What Is Laser Skin Resurfacing?

Laser skin resurfacing is a common procedure to reduce wrinkles, scars, and other facial blemishes.

What is laser skin resurfacing?

Laser skin resurfacing is a relatively new cosmetic procedure to reduce or eliminate damaged skin. During laser skin resurfacing, the external layers of damaged or blemished skin are carefully stripped away using a carbon dioxide (CO2) laser beam. The laser beam is controlled and will only penetrate the minimum number of layers needed to correct the blemish. Once the procedure is completed, the skin is left to heal, creating new cells that produce a smoother, suppler, skin surface. Laser skin resurfacing-also known as a laser peel-is performed on patients who have fine lines, wrinkles, scars, and irregular areas of pigmentation. It is common for a plastic surgeon to perform laser skin resurfacing during another cosmetic procedure involving the facial skin, such as a facelift.

Perhaps you have heard of or had a chemical peel or dermabrasion. These are older methods of skin resurfacing. Laser skin resurfacing works much the same way, although the post-operative discomfort is much lower than with a chemical peel or dermabrasion; there is less bruising, bleeding, and risk of infection with laser procedures. Treating areas near the eyes and mouth are much easier and safer with a laser than with chemicals and abrasion. The recovery time from a laser skin resurfacing procedure is generally quicker than that of older treatments.

Am I a good candidate for laser skin resurfacing?

It is recommended that candidates who have taken the acne medication Accutane within the last year to 18 months allow more time for the medication to pass through their systems or consider another surgical procedure. Patients with darker skin tones are prone to pigmentation changes with any resurfacing operation. Patients with current skin infections on or near the treatment area may be advised to wait until the skin has completely healed before the operation can be performed. Lastly, patients who are prone to abnormal, keloid-like scarring are usually advised to try a different method. Keloid scars are raised and often become darker than the surrounding, healthy skin. The procedure works best on people with light blemishes, skin discolorations, and fine lines. Deeper scars and more severe wrinkles may require more than one laser treatment. You will need to set up a consultation with a plastic surgeon in your area to discuss whether laser skin resurfacing is right for you. The plastic surgeon will need to do an assessment of your skin in order to decide if this resurfacing process is your best option.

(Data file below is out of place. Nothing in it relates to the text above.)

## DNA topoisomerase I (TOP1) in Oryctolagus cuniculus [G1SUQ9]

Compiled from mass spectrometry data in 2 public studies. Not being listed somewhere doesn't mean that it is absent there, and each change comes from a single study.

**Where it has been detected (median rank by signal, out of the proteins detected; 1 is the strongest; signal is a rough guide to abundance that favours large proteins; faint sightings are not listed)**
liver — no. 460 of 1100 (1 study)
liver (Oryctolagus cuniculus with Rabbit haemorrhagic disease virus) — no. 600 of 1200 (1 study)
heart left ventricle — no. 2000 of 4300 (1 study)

What are the risks involved with laser skin resurfacing?

As with any surgical or cosmetic procedure, there are risks. The possible complications for laser skin resurfacing are relatively rare and usually not major. These include: scarring, lightening or darkening of the affected area, and burns (to the surrounding skin) from the heat of the laser beam. Patients who are prone to cold sores may experience one after laser skin resurfacing. Skin infections as a result of the operation are rare. Luckily, should the skin begin to heal in an abnormal manner, your plastic surgeon can take steps to adjust the treatment or suggest a different method. The healing process often takes several months to produce the results you desire.

To get the results you seek, you should choose a plastic surgeon who has received training in laser surgery. The doctor should have an anonymous portfolio of before and after photos to share with you during your consultation, and he or she should leave you feeling confident in your decision.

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